Duane Rollins
    Philadelphia Union (0-0-1) v TFC (0-0-1), Match Day 2
    TSN 4 – 4:30pm, Saturday
    CSN Away Viewing is upstairs at Pauper’s Pub (Bathurst and Bloor). Check the usual suspects (Wheat Sheaf, Shoeless Joe’s, etc.) for others or add your viewing in the comments.
    Last meeting: TFC won its first ever playoff game in rather convincing fashion to launch a magical run that lasted through to the end of November. I’m not sure what happened in December.
    Most famous game: In what was possibly Aron Winter’s darkest moment the exceptionally average Union put six – yes, SIX – goals by the Worst Team in the World to win 6-2 in front of a grumpy BMO Field back in 2012.
    Key Union player: Let’s go with Super Keeper Andre Blake, who is arguably the best shot stopper in all of MLS. Thankfully, TFC has not been robbed blind by a keeper standing on his head in almost three months.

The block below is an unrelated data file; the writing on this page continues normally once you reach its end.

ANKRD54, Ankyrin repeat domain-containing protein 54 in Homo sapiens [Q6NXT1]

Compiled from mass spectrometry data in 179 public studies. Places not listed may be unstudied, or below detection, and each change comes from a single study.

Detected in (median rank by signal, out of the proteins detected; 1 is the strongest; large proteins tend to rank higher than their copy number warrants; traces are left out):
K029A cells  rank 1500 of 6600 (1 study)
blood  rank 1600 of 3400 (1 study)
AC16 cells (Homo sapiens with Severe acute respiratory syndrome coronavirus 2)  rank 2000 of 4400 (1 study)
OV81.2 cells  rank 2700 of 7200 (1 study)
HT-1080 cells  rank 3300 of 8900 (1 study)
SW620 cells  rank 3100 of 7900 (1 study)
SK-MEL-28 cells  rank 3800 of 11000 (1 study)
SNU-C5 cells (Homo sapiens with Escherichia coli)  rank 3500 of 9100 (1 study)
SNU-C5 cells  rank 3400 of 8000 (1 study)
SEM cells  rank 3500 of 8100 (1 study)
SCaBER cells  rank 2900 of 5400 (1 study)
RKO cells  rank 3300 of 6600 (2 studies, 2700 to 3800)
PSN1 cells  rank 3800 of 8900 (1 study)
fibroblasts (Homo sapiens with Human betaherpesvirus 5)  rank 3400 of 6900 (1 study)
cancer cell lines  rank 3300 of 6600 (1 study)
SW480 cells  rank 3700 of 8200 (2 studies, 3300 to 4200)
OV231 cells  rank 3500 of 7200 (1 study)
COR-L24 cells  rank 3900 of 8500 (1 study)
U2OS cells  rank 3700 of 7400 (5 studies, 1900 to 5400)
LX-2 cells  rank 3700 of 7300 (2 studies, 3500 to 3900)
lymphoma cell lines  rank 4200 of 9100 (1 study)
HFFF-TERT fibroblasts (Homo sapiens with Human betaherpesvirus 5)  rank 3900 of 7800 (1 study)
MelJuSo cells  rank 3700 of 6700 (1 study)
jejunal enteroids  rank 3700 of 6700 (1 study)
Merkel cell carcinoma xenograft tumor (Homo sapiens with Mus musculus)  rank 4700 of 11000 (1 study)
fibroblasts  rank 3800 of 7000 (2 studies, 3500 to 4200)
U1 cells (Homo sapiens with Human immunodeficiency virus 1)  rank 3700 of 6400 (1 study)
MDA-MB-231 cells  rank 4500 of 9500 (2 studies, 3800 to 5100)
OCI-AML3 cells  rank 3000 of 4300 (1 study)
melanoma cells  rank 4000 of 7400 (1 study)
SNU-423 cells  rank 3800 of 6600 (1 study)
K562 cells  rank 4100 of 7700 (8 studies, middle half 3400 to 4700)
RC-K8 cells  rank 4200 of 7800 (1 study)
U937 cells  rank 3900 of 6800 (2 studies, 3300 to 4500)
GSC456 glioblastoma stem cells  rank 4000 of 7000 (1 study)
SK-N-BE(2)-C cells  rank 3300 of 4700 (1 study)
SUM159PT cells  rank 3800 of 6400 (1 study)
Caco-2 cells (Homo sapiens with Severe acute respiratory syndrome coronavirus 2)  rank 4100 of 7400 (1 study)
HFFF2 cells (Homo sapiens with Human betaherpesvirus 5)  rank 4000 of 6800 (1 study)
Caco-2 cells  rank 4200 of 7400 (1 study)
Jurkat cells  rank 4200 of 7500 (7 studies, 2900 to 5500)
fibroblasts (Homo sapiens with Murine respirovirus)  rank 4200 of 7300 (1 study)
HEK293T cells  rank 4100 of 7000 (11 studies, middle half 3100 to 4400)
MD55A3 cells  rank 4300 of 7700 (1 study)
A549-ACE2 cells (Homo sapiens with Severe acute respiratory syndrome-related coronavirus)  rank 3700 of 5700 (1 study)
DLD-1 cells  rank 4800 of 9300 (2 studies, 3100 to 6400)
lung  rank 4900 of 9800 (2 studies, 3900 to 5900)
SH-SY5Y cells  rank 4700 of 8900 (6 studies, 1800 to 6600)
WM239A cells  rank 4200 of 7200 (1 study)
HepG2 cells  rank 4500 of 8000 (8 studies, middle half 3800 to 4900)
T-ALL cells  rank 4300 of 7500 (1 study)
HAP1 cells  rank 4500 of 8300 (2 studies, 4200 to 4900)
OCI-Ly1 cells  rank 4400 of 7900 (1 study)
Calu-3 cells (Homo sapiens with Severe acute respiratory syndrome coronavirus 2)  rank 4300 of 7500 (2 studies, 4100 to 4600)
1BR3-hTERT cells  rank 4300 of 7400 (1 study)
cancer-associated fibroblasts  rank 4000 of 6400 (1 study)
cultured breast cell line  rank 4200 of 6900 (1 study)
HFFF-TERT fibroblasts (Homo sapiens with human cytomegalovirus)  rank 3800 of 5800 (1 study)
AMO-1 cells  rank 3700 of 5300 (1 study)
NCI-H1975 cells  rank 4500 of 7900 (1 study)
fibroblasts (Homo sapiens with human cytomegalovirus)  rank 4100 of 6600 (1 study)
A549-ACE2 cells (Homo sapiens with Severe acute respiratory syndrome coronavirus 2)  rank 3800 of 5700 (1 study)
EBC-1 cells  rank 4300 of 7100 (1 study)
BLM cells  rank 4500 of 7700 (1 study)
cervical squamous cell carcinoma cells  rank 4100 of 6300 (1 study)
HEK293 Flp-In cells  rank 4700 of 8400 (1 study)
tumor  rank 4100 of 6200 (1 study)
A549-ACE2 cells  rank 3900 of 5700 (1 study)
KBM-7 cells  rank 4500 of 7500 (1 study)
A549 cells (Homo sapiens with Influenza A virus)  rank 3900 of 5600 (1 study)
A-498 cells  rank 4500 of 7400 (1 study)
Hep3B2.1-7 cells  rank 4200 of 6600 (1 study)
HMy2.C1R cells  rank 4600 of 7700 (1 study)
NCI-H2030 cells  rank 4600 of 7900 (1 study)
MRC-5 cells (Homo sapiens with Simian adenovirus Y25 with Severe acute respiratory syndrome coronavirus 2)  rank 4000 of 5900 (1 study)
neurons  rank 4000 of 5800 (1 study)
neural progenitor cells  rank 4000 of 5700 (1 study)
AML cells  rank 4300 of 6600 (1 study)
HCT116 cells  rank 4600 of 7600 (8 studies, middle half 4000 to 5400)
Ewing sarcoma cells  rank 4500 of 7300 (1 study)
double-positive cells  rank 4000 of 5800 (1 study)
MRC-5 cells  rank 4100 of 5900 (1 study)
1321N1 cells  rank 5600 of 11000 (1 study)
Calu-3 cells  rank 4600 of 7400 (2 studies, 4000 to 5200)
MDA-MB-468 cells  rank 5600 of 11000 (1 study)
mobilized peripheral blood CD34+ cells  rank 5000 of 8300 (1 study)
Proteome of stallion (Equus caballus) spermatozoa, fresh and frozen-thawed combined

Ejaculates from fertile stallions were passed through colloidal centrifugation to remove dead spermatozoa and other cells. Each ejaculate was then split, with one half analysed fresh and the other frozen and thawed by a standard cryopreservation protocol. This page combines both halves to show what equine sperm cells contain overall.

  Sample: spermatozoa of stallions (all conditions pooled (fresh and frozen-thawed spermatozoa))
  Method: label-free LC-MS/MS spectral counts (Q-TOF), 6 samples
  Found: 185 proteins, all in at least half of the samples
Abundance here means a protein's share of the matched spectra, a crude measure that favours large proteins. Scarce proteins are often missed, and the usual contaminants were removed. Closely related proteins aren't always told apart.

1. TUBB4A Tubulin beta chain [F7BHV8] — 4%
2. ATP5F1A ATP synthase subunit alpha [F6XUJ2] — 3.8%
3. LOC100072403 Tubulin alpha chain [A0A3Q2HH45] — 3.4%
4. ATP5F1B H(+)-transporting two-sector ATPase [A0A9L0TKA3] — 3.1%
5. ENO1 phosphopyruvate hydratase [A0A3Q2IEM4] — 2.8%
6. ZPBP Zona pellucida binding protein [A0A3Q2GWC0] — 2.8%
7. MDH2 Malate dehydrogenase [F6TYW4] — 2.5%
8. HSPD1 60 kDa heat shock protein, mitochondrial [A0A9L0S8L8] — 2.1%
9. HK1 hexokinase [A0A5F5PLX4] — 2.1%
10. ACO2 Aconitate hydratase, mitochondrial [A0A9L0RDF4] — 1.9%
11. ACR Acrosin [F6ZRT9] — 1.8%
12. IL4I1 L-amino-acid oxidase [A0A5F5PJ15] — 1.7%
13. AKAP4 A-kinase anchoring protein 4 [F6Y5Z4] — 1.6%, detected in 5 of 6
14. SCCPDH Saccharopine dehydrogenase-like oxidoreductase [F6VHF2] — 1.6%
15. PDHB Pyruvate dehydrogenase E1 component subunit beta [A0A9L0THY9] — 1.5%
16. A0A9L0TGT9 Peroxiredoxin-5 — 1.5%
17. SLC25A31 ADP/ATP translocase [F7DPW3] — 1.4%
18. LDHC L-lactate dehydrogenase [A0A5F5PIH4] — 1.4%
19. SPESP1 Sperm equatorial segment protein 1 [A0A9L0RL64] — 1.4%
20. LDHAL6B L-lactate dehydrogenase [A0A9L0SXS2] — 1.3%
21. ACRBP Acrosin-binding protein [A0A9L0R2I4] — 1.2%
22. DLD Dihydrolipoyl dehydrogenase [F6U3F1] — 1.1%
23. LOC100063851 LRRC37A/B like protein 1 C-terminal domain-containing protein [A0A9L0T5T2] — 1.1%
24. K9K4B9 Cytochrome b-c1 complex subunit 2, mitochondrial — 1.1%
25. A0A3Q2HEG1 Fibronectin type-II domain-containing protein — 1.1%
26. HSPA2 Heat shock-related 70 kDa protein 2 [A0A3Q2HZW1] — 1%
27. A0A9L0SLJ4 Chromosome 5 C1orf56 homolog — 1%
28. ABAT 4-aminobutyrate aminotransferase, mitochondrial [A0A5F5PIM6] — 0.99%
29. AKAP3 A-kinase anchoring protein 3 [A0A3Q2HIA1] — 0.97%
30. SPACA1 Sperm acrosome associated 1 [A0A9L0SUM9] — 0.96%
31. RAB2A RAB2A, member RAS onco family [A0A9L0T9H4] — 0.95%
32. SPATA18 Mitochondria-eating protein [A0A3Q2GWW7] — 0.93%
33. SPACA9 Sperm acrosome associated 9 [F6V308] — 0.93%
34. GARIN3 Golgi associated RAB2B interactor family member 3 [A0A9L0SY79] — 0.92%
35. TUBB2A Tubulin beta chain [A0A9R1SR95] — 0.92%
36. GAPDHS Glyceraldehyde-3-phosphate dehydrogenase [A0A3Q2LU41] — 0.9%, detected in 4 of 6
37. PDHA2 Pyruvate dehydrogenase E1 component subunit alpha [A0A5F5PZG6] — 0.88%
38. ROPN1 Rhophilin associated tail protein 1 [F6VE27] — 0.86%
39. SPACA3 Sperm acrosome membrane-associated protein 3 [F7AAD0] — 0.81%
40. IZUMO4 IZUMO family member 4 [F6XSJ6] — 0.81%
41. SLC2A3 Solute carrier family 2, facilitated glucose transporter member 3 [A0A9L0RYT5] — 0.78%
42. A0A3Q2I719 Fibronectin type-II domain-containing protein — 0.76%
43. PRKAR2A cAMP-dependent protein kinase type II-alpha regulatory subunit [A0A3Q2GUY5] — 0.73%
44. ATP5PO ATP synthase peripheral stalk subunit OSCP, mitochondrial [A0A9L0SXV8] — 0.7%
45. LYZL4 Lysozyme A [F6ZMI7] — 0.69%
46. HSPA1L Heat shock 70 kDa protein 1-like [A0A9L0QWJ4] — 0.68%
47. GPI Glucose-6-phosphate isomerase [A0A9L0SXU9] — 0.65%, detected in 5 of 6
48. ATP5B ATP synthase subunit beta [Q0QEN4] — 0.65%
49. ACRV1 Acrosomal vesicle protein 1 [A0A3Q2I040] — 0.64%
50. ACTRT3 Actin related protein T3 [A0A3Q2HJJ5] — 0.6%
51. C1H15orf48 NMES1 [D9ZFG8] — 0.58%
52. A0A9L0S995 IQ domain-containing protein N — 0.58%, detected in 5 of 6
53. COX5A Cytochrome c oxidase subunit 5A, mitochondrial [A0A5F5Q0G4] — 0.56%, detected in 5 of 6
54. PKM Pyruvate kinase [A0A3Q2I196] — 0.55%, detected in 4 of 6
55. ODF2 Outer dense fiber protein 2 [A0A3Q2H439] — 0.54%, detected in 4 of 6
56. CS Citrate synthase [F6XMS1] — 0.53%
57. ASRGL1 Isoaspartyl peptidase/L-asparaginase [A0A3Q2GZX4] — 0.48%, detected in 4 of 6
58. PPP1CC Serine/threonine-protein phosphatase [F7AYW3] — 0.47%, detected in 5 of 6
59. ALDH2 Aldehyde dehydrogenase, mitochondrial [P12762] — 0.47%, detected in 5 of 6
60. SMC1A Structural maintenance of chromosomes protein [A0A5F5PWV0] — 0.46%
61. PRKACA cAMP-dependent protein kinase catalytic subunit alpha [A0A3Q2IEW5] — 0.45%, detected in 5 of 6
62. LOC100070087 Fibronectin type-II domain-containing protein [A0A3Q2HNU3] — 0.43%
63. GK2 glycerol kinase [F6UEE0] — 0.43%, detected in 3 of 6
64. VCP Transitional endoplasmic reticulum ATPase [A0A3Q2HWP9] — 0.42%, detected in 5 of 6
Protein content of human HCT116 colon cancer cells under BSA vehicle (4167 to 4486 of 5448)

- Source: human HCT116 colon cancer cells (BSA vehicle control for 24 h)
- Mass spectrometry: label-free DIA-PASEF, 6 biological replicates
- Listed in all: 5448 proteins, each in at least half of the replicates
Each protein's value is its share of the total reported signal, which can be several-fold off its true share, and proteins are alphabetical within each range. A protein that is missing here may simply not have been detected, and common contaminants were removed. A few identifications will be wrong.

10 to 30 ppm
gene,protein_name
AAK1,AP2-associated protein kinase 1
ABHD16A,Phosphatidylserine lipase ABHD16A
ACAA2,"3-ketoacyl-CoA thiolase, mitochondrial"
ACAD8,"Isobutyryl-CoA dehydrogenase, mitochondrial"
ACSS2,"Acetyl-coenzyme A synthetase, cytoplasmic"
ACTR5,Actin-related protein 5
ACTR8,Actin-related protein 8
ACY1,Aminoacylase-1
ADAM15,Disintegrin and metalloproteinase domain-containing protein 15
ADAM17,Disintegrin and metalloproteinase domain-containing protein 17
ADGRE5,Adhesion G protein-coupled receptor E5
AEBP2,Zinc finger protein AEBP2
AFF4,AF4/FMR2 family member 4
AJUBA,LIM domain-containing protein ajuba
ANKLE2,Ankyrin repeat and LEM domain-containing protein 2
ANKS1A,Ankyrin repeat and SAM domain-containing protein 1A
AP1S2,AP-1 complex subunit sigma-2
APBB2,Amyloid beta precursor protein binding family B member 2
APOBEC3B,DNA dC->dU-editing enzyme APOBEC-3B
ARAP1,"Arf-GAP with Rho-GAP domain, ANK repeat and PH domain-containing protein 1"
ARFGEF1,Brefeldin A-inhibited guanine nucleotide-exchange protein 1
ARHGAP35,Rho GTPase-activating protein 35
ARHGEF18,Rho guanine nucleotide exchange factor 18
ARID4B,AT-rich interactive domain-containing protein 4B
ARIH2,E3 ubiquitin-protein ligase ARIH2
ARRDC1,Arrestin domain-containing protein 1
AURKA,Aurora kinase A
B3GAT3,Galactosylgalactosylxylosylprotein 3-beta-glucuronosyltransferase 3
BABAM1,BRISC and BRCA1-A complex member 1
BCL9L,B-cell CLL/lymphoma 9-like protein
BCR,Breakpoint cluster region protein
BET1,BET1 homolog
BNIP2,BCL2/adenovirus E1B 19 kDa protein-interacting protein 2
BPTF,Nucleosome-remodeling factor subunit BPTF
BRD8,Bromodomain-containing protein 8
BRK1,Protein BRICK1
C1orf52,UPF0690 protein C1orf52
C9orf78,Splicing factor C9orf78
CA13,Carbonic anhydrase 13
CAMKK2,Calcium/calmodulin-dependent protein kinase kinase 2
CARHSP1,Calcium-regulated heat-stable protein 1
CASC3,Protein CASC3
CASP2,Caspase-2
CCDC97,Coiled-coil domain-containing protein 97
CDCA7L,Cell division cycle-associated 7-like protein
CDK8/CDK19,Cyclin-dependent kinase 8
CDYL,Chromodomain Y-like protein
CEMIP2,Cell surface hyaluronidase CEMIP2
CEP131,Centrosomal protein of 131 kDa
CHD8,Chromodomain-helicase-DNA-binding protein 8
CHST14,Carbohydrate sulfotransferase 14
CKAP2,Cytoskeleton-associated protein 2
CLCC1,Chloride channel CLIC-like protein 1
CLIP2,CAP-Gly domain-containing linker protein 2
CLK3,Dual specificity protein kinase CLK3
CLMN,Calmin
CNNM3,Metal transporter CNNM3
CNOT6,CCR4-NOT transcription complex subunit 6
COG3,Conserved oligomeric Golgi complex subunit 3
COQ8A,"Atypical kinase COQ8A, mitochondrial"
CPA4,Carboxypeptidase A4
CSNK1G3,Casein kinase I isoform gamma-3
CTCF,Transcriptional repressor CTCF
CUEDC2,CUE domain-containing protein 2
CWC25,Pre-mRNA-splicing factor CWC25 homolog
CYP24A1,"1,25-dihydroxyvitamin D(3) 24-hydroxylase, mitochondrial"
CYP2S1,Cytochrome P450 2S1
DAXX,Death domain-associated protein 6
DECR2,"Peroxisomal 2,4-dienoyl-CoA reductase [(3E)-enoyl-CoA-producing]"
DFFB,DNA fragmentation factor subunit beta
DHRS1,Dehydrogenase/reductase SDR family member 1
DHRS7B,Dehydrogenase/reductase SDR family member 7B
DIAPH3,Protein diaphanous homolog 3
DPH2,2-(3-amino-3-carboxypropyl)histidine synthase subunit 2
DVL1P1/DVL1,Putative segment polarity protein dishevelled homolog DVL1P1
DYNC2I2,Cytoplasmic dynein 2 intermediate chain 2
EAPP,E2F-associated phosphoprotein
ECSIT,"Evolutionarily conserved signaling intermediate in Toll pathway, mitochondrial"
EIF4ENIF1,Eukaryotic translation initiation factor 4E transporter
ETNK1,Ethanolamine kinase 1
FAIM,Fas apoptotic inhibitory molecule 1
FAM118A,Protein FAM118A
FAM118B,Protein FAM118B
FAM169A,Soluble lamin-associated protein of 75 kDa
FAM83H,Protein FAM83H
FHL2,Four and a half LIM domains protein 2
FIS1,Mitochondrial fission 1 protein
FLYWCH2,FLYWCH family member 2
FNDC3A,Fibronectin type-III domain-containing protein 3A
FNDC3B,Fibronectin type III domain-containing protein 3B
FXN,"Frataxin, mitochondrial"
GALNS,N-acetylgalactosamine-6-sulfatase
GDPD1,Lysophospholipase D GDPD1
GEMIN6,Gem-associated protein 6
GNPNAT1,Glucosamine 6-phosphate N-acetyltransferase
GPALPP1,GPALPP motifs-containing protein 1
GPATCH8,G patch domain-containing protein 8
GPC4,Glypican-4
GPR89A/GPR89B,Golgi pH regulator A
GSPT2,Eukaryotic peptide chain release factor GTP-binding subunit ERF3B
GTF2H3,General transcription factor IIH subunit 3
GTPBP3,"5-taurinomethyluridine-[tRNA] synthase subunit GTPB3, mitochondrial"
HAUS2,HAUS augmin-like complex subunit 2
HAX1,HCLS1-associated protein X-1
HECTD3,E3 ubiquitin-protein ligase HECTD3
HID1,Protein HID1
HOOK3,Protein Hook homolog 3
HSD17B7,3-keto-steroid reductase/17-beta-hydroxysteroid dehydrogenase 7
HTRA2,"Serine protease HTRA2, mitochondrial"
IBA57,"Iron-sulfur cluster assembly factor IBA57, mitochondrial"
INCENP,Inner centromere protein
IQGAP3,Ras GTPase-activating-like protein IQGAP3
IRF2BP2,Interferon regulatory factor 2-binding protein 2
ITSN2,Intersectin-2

Former Red alert: With the man responsible for BMO Field’s lack of plastic, Mo Edu, still recovering from his broken leg the former Reds alert is Warren Creavalle. The utility player most famous in Toronto for the drunk guy two rows back of you insisting he’d be a better option at right-back has actually found some half-decent form for the Union.
    Key TFC player: Gotta be Seba, no? After yet another week of MLS’ tried and true defensive strategy of hack-a-little-Italian, the Atomic Ant will be looking to open his account in style this weekend.
    Home advantage: Meh. Unless you’re trying to park your car after sunset there isn’t much intimating about Chester’s best soccer stadium.   The weather on game day is going to be positively Canadian -- -4C expected at kick-off. No orange ball likely though.